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HomeNewsArchivesEMERGENCY AGENCIES PUSH HURRICANE READINESS

EMERGENCY AGENCIES PUSH HURRICANE READINESS

Eleven years after Hurricane Hugo and six years after Hurricane Marilyn, emergency planners are trying to replace public apprehension with public preparation. And with the 2000 tropical storm season under way, the word to the wise is, "the sooner the better."
To encourage island residents to get ready long before any hurricane even threatens to strike, the V.I. Territorial Emergency Management Agency, several other emergency response agencies and a number of local retail businesses held a preparedness fair in Cruz Bay Park on Saturday.
Representatives of the National Park Service, V.I. Fire Services, St. John Rescue, the Planning and Natural Resources Department and the Environmental Research Station at Lameshur Bay displayed emergency vehicles and equipment they use to coordinate operations during and after a major storm. Also on exhibit were the kinds of items people can — and should – – assemble at home ahead of time: first-aid kits, canned goods, checklists of emergency supplies, and action plans to be carried out 36, 24, 12 and 6 hours before the predicted landfall of a major storm.
Vitema deputy director Alvis Christian said he invited local supermarkets, drug stores and hardware stores to take part in this year's fair as a reminder for shoppers to start stocking up early on non-perishable supplies.
Such public outreach is just one phase of VITEMA's work in the early part of the hurricane season. Since mid-March, Christian and other agency officials have been meeting monthly to plan inspections and go over the latest hurricane forecasts.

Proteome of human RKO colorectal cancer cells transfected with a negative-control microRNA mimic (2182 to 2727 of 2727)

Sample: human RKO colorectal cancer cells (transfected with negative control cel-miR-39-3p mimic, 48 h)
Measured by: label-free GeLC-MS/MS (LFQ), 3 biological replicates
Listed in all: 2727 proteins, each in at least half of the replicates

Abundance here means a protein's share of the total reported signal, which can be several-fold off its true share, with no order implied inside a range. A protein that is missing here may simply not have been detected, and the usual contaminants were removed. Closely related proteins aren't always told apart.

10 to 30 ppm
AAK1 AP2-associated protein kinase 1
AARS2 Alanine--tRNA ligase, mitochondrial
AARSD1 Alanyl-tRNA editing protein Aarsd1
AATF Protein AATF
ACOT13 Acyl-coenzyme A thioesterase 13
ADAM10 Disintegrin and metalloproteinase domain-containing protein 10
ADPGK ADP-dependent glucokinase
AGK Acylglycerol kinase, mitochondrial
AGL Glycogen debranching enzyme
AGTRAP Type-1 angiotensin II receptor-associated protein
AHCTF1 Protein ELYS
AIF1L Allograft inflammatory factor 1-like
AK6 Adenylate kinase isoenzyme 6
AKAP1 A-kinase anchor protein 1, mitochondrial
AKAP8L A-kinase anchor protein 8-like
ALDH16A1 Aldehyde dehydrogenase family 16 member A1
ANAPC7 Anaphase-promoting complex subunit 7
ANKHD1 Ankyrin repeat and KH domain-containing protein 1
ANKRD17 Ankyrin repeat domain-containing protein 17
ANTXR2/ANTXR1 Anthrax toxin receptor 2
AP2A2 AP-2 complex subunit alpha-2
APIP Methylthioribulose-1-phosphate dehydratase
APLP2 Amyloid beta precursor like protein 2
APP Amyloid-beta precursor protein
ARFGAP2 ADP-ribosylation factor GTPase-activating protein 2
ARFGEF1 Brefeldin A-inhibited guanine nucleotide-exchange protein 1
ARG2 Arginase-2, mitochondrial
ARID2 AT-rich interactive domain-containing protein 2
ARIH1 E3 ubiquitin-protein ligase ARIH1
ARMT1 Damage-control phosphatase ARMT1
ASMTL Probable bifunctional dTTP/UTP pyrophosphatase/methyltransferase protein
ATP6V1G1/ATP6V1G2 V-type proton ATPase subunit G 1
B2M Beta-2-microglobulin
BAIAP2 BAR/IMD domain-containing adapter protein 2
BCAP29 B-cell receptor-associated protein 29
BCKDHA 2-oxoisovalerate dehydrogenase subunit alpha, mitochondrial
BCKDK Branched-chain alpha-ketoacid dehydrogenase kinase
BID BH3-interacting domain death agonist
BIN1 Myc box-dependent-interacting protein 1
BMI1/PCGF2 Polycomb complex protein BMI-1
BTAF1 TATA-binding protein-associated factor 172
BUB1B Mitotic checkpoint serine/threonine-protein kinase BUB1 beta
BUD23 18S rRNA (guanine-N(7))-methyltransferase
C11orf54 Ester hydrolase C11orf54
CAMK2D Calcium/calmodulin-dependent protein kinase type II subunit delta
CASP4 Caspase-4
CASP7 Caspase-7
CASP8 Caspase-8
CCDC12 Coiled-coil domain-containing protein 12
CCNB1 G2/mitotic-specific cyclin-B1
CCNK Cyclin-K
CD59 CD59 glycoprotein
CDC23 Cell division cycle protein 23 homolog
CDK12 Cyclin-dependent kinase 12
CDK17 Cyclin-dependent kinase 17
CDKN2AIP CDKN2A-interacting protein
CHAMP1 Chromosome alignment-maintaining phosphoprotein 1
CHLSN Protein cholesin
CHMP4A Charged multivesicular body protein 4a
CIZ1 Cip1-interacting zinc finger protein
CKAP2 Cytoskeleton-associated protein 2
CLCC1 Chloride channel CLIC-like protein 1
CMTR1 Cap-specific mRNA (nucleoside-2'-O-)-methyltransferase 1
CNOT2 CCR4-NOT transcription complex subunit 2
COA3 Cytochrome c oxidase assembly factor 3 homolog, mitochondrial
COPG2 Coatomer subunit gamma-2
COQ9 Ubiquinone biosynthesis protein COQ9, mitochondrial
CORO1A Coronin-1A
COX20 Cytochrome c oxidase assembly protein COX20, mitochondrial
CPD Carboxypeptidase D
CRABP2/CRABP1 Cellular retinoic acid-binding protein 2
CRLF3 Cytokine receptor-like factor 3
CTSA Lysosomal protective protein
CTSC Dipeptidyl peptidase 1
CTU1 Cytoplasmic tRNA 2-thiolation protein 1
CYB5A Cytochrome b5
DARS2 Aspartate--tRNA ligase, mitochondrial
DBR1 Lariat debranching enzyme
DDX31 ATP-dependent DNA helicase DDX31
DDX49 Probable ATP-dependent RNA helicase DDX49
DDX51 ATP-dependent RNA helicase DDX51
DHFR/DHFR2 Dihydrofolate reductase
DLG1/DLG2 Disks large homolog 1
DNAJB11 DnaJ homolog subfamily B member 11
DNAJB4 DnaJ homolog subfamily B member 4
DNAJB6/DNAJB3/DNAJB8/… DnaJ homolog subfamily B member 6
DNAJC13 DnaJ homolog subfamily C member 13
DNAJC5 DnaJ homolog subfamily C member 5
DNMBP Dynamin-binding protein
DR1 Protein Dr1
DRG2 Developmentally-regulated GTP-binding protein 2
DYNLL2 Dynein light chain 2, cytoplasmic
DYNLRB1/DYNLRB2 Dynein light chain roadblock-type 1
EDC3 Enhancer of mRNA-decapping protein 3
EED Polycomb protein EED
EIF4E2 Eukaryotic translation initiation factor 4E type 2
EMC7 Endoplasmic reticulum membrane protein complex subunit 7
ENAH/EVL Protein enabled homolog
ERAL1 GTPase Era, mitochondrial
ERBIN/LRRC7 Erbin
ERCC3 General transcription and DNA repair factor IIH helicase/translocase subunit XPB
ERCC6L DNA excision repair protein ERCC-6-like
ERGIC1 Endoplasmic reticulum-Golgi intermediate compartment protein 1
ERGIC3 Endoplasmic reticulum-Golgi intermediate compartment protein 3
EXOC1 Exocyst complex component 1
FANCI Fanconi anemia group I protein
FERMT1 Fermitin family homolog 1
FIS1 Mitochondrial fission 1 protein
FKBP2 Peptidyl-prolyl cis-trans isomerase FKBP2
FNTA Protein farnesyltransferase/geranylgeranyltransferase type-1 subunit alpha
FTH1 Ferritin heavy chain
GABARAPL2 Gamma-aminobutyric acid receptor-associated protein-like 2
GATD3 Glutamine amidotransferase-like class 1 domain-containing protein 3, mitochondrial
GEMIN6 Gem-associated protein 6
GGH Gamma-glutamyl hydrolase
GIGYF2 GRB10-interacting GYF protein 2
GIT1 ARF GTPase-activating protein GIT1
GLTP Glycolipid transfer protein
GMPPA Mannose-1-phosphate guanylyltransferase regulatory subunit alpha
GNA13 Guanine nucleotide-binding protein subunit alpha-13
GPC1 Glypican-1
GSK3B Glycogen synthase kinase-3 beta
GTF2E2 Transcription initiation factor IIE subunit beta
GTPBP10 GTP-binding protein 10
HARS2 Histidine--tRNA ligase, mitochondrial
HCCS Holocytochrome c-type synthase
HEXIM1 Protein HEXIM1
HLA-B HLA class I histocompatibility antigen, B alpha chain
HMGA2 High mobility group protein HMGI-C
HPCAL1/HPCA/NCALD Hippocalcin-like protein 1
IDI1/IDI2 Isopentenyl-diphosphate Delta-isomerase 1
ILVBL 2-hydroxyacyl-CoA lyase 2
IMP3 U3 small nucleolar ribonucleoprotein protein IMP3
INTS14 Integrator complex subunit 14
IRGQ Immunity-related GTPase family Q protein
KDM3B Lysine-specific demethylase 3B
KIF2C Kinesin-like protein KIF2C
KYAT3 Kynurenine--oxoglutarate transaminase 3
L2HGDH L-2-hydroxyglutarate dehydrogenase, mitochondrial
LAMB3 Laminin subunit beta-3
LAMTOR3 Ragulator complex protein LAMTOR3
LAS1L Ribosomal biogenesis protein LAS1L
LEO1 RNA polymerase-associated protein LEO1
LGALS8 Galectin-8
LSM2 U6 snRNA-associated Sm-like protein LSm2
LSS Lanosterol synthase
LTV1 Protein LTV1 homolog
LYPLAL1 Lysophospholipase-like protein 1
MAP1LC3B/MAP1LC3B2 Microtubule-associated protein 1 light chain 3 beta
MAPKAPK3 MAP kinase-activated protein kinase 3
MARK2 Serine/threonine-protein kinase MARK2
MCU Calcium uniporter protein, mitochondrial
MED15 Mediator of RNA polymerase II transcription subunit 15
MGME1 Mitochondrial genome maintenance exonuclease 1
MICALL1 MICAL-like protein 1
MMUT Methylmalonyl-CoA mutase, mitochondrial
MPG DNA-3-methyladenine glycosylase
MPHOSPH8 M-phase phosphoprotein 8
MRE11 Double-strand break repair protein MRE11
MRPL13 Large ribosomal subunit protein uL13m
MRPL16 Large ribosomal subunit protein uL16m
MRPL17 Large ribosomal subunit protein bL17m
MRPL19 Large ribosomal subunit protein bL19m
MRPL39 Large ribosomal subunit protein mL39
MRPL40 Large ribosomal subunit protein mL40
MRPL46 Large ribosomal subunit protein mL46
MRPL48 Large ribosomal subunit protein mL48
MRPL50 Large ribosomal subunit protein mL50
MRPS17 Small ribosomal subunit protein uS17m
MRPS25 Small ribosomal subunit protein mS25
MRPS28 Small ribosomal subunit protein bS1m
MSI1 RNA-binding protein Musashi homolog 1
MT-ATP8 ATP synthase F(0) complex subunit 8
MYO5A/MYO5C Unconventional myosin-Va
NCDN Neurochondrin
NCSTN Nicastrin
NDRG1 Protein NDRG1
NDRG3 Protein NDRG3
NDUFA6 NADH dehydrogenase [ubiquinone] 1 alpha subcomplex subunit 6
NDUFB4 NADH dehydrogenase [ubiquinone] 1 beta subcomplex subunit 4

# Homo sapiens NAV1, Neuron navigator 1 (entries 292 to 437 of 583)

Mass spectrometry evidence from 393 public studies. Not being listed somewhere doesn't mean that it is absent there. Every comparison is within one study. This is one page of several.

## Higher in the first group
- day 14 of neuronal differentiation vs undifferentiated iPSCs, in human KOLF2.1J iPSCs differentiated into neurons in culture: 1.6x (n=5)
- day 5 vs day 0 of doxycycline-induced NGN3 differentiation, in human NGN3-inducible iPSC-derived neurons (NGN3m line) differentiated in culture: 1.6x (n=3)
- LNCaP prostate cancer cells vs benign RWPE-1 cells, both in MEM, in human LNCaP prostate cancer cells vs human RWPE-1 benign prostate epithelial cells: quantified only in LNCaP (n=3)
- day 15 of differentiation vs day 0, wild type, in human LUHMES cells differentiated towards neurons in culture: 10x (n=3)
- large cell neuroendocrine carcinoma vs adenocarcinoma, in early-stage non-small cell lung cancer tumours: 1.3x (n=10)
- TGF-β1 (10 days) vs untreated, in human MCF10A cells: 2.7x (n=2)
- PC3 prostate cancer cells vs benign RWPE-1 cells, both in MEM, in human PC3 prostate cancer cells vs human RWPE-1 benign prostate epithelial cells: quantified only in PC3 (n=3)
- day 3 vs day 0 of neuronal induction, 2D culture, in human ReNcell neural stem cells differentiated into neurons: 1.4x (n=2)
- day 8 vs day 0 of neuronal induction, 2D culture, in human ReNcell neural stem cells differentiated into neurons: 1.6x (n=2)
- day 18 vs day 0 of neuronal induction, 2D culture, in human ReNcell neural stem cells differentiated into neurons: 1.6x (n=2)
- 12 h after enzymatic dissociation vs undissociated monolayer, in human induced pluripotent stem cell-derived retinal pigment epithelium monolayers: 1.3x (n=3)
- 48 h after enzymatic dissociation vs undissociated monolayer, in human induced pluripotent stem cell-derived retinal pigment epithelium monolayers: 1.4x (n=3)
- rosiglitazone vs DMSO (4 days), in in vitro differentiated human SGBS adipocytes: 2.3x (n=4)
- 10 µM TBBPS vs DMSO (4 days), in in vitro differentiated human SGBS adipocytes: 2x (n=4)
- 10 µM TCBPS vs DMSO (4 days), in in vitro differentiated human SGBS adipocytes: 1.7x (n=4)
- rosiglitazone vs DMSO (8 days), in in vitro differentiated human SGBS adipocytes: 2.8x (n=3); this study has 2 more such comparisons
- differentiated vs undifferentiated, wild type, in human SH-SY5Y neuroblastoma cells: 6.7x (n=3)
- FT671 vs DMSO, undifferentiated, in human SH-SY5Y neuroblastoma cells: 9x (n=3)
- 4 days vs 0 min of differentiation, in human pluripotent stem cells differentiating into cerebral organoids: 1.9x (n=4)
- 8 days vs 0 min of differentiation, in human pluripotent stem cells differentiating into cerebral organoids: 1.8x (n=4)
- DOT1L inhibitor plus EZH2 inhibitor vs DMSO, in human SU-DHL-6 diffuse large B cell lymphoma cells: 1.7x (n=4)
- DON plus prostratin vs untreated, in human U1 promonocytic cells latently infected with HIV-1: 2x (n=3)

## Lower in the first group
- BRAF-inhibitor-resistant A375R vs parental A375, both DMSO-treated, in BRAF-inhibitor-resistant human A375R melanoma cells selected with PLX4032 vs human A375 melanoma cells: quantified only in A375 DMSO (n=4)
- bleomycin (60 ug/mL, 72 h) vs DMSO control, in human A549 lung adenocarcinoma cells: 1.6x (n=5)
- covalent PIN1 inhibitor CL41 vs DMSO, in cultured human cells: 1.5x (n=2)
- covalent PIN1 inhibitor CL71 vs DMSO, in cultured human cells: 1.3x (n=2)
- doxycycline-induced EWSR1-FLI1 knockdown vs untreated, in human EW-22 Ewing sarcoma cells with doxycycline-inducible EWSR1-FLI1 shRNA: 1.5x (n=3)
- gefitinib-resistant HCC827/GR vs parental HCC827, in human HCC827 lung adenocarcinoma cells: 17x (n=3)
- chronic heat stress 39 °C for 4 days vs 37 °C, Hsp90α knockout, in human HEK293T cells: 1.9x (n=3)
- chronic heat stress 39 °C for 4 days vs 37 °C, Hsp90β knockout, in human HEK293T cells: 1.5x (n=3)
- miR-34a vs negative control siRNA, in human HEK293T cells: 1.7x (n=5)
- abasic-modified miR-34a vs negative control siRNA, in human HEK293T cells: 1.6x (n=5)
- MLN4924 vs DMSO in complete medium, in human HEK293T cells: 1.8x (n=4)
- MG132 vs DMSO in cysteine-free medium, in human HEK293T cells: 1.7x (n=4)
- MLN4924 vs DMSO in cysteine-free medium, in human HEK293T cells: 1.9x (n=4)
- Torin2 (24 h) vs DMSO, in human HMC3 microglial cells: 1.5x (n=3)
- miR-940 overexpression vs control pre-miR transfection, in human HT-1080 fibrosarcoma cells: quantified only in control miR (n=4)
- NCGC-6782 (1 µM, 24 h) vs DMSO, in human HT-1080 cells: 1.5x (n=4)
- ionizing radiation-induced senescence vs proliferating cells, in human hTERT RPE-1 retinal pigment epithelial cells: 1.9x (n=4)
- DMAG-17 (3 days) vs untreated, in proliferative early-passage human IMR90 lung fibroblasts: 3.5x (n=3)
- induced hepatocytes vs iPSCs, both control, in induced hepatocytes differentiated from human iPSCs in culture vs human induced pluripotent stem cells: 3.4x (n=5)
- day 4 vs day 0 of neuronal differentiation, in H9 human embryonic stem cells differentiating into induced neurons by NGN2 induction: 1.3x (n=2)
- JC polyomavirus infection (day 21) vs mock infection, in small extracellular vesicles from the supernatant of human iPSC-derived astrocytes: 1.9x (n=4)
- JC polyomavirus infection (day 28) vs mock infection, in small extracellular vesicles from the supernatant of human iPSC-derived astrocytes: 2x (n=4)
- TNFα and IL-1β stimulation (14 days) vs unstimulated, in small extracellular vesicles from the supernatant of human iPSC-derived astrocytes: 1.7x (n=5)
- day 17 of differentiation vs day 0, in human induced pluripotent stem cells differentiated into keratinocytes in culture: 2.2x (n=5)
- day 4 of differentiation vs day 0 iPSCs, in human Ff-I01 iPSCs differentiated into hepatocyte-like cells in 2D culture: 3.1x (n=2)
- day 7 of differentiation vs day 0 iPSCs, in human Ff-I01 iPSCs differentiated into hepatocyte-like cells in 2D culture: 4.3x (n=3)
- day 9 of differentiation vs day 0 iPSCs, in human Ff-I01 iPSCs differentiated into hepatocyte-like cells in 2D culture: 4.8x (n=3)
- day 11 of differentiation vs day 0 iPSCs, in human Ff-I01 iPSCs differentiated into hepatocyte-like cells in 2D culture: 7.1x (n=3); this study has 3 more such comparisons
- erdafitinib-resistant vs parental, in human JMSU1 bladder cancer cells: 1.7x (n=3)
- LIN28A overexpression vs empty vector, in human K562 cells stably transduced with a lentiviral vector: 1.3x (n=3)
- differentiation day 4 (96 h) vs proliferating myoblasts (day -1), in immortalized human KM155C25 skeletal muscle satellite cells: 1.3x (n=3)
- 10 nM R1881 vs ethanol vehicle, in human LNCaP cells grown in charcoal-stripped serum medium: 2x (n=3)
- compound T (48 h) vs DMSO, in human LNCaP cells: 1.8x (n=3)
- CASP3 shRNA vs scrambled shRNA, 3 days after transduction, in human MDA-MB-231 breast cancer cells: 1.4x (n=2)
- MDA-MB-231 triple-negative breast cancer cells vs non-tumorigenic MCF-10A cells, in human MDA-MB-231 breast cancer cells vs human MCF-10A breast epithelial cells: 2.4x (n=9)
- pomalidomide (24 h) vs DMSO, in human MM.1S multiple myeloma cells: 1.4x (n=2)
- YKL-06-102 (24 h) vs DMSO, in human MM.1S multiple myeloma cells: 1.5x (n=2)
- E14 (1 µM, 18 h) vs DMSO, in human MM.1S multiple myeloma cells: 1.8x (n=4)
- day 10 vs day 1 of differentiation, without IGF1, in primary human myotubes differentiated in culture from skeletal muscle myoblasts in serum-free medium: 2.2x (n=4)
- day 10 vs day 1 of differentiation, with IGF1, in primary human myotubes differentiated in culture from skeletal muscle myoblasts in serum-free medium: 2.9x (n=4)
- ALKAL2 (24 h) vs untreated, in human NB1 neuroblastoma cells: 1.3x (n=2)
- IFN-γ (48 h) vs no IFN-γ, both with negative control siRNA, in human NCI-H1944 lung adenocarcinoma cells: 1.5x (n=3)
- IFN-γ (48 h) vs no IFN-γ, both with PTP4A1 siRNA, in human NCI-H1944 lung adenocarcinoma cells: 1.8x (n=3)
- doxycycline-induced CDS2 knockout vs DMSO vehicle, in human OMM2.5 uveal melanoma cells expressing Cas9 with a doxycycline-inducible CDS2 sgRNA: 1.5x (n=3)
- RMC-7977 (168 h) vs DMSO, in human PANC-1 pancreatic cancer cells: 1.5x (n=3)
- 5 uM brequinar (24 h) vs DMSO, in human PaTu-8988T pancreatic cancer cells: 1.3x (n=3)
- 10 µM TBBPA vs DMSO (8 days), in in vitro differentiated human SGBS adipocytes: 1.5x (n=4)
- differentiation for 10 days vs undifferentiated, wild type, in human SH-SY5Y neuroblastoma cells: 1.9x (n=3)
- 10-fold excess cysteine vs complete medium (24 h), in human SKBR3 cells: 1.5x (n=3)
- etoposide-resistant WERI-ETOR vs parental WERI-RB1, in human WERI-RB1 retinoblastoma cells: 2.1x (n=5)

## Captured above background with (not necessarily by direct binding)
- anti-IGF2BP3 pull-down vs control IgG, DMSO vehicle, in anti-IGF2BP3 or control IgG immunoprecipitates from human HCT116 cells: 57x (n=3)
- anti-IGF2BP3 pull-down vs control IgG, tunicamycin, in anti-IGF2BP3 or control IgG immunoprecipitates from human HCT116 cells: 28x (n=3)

Planners have decided to retain Emmaus Moravian Church in Coral Bay and Bethany Moravian Church about a mile east of Cruz Bay as the island's primary emergency shelters and have inspected both sites. The island's two public schools, Guy H. Benjamin in Coral Bay and Julius E. Sprauve in Cruz Bay, have been designated as distribution centers and emergency food stations.
Inspections have also been conducted at two secondary emergency shelters, the Methodist Church in Enighed and the Clarice Thomas Annex at Sprauve School. During the last major emergency, in 1995, the Thomas Annex was a primary shelter; structural problems led planners to shift to the Bethany Church for Hurricane Georges in 1998 and Tropical Storm Jose and Hurricane Lenny in 1999.
The island's two fire stations, Romeo Company in Coral Bay and Zulu Company in Cruz Bay, will be in charge of sand bag distribution — work previously handled by the Public Works Department at Gifft Hill.
Christian said that with budget constraints, he is trying to make scarce resources suffice. "In emergency management, you constantly have to deal with what you have," he said.
The next VITEMA planning meeting is scheduled for St. John, at 10:30 a.m. on June 22 in the agency offices on the first floor of the Public Works building in Susannaberg.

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